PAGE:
22 Jan 2016

Of Tribalism and Churches (Part II)

In my last post I outlined some of the contextual and doctrinal considerations surrounding my ongoing wrestling with tribalism and baptism. In today’s post, I attempt to apply these principles to my “on the ground” situation. All Things to All People? Saint Paul speaks of becoming all things to all people. Less helpful, at least for my purposes, is how far he expects us to go in order to meet people where they are. Building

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14 Jan 2016

Movement and Action, Growth and Change

“Become merciful (it says in the Greek) even as your Father is merciful.” There is movement and action. The word become implies change and growth and development. God is merciful and loving and he never changes. We are the ones who are changeable. The scary thing is that we have the same potential to become unmerciful as we have to become merciful. We are Orthodox Christians. I am very comfortable with that statement. I am also comfortable with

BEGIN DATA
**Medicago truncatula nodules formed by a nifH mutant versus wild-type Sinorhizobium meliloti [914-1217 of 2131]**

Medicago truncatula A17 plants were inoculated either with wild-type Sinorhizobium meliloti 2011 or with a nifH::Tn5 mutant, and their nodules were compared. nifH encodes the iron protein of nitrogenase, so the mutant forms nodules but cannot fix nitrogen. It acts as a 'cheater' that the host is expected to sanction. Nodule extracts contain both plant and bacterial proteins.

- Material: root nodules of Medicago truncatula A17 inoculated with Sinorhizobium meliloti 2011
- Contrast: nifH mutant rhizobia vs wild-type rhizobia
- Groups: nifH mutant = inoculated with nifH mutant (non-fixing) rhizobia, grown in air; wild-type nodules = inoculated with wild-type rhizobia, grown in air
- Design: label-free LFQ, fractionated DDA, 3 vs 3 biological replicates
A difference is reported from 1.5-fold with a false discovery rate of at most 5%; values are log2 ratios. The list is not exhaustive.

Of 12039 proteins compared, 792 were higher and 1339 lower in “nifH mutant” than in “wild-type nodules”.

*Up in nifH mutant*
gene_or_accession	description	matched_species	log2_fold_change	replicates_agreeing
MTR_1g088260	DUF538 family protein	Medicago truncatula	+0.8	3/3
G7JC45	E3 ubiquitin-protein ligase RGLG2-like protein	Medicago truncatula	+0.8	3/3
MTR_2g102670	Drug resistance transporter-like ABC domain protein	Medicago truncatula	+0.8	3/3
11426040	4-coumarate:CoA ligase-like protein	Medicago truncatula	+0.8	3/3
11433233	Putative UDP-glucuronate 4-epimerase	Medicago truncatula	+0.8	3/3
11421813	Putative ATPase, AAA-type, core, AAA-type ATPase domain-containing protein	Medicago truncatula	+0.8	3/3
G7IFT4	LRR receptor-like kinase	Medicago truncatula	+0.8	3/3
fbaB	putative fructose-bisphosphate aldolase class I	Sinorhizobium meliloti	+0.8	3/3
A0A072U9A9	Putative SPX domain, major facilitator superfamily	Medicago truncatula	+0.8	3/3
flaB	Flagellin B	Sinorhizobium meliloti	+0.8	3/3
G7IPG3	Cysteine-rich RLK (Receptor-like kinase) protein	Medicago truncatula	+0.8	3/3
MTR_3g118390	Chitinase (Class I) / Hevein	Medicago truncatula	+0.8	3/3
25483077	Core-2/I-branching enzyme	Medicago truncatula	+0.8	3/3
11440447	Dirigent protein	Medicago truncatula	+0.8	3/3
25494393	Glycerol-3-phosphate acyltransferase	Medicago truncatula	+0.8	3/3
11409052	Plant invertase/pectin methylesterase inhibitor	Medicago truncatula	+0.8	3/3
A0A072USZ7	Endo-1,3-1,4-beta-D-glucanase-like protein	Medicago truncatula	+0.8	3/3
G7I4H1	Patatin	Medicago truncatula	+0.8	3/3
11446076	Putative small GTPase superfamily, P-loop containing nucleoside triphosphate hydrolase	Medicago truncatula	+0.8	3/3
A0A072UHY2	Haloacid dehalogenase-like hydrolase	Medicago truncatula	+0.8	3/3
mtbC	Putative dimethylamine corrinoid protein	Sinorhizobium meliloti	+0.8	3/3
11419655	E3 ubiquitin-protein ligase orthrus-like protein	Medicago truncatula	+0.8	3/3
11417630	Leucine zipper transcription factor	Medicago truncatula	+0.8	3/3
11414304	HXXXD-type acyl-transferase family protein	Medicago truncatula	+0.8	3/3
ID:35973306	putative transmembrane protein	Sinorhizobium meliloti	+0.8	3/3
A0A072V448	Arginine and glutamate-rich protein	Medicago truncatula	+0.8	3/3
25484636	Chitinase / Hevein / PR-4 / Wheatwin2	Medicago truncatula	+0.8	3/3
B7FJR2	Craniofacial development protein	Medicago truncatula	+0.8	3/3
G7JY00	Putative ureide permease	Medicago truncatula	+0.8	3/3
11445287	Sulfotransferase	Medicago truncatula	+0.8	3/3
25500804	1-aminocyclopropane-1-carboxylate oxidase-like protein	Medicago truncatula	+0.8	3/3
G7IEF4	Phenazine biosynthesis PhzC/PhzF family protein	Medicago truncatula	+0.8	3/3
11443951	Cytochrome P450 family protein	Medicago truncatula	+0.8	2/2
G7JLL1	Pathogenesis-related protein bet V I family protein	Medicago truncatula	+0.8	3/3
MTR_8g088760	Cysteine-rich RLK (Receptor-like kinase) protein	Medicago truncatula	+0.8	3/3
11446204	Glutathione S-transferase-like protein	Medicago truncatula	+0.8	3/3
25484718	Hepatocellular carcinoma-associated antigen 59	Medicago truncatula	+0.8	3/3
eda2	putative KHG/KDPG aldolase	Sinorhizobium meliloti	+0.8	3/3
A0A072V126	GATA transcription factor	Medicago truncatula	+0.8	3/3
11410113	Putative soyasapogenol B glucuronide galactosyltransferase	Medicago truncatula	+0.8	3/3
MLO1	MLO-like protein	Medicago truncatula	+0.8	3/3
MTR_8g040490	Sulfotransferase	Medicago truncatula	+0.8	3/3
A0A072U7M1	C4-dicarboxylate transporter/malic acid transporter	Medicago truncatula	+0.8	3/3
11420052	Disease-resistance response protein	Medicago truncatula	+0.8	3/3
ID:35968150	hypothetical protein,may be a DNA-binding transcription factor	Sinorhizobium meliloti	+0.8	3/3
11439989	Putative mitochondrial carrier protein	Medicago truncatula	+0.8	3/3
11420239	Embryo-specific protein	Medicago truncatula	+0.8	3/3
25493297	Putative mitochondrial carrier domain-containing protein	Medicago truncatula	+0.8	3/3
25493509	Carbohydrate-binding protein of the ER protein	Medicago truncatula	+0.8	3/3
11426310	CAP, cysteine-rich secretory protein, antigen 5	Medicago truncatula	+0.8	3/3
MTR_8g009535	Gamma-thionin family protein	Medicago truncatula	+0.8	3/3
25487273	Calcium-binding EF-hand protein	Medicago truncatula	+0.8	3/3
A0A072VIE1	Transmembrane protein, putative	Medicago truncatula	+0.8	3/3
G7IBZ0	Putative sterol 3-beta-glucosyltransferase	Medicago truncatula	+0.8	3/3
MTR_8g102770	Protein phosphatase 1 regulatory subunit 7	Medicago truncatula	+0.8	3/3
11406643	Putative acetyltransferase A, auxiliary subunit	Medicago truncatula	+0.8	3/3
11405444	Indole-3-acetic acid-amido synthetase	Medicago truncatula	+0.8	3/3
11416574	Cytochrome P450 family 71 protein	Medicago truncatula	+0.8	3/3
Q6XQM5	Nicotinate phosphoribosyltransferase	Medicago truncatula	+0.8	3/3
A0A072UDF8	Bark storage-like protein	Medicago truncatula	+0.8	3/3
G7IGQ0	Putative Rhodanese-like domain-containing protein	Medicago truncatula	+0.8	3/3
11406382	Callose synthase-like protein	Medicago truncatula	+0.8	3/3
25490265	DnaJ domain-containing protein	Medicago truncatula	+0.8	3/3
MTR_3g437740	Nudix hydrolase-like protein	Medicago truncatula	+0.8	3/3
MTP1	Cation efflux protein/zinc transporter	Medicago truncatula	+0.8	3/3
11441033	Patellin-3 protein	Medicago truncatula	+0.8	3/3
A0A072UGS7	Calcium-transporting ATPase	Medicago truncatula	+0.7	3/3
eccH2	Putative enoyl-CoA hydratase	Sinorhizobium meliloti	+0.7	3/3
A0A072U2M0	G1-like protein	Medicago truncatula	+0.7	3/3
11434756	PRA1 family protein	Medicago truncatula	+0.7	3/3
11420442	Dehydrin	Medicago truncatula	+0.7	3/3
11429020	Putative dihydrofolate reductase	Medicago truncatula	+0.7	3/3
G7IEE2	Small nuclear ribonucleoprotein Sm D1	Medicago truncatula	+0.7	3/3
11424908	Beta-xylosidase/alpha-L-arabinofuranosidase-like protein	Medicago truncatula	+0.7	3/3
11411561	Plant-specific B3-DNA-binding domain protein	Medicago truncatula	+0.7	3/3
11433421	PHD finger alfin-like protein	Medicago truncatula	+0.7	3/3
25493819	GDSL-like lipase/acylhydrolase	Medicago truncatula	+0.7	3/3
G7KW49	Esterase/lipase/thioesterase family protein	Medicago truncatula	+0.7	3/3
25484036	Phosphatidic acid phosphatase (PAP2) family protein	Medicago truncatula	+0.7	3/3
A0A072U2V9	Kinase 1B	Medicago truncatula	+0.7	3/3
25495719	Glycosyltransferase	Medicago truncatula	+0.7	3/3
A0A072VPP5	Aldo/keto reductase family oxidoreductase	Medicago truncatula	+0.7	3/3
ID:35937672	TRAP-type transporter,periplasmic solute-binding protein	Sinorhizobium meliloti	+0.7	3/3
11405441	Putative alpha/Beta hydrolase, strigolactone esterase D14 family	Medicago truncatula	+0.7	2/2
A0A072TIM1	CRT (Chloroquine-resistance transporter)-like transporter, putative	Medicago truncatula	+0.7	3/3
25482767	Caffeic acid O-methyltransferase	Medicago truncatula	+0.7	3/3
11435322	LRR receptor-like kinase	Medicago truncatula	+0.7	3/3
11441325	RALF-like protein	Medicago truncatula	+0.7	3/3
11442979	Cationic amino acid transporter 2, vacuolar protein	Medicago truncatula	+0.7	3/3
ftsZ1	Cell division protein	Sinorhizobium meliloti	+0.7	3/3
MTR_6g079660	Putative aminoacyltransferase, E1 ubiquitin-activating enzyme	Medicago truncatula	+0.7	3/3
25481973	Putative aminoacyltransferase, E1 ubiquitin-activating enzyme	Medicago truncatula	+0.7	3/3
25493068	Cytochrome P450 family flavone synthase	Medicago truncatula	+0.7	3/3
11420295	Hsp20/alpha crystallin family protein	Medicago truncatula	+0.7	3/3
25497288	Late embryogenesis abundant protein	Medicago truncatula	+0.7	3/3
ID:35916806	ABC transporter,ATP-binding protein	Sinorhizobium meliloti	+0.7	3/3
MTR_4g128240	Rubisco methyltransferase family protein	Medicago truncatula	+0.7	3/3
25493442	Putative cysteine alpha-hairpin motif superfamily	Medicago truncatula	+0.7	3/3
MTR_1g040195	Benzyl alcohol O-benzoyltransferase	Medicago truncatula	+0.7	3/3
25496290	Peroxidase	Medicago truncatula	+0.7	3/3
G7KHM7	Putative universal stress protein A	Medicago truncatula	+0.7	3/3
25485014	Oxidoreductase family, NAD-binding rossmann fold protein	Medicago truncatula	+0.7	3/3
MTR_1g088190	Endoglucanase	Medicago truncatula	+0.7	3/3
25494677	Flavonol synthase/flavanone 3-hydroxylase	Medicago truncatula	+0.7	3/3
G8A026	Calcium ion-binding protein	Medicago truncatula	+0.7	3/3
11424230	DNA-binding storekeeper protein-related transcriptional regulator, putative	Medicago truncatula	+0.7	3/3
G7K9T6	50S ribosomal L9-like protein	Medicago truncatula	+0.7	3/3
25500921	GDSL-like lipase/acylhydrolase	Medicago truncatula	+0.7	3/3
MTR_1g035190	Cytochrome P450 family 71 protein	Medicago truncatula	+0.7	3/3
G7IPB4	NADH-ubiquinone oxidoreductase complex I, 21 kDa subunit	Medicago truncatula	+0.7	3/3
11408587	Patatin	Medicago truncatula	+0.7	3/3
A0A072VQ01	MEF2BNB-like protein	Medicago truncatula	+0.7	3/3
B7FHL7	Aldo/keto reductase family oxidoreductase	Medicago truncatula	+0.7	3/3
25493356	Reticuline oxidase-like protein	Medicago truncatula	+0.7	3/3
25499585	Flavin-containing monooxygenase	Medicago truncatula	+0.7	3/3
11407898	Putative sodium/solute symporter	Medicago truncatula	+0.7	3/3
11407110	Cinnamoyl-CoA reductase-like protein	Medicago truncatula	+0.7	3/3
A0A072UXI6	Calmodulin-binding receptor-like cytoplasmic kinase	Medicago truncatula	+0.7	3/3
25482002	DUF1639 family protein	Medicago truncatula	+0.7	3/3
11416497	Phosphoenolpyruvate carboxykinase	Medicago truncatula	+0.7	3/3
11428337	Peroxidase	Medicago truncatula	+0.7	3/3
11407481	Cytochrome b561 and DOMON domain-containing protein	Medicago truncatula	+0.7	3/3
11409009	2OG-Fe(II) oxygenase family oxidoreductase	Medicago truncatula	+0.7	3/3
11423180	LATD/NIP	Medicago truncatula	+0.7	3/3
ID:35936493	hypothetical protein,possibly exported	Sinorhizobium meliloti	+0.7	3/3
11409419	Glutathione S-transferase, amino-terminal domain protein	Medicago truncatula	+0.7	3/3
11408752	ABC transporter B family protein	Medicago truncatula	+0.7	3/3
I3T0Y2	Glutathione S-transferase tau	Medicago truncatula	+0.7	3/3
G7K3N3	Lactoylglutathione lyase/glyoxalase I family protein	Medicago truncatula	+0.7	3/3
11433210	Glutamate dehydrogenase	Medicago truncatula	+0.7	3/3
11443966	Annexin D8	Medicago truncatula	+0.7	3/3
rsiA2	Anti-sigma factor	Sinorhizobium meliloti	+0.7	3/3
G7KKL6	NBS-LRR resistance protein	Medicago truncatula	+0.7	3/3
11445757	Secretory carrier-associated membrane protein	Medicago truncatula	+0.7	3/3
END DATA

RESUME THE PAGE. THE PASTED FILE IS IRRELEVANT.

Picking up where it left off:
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08 Jan 2016

Of Tribalism and Churches (Part I)

Recently I have been thinking about the topic of tribalism. By tribalism I mean adapting one’s behavior and thinking to accord with the group of people with which we are associated. I have been thinking a lot about this issue not because I am thinking about becoming a St. Louis Cardinals fan (my fellow Cubs fans will be happy to hear). Rather I have been thinking about tribalism in the context of baptism and the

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22 Dec 2015

The Little Church Where God Spoke

I grew up in a small, quiet, unnoticed town in Michigan. Tucked in a corner of that town, hidden in the hills and woods, is a small, quiet, unnoticed church. You probably wouldn’t find it unless you were looking for it or happened to live on the humble, residential road that hosts it. On a crowded Sunday, it might boast about fifty attendees. Compared with the mega-churches, the televised multimedia worship experiences, and the intrepid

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24 Nov 2015

Stephen Colbert’s Ministry of Joy

Every weekday evening at 11:35 Eastern, and 10:35 Central time, a camera flies over an applauding and cheering audience and then zooms in on a man dancing with a melodica—a cross between kazoo and a keyboard—who bids the crowd to welcome the night’s host: “Please welcome, Stephen Colbert!” The man of the hour arrives on stage with a twinkle in his eye and a smile playing across his lips, outfitted with his trademark pressed suit,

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09 Nov 2015

Lex Orandi, Lex Credendi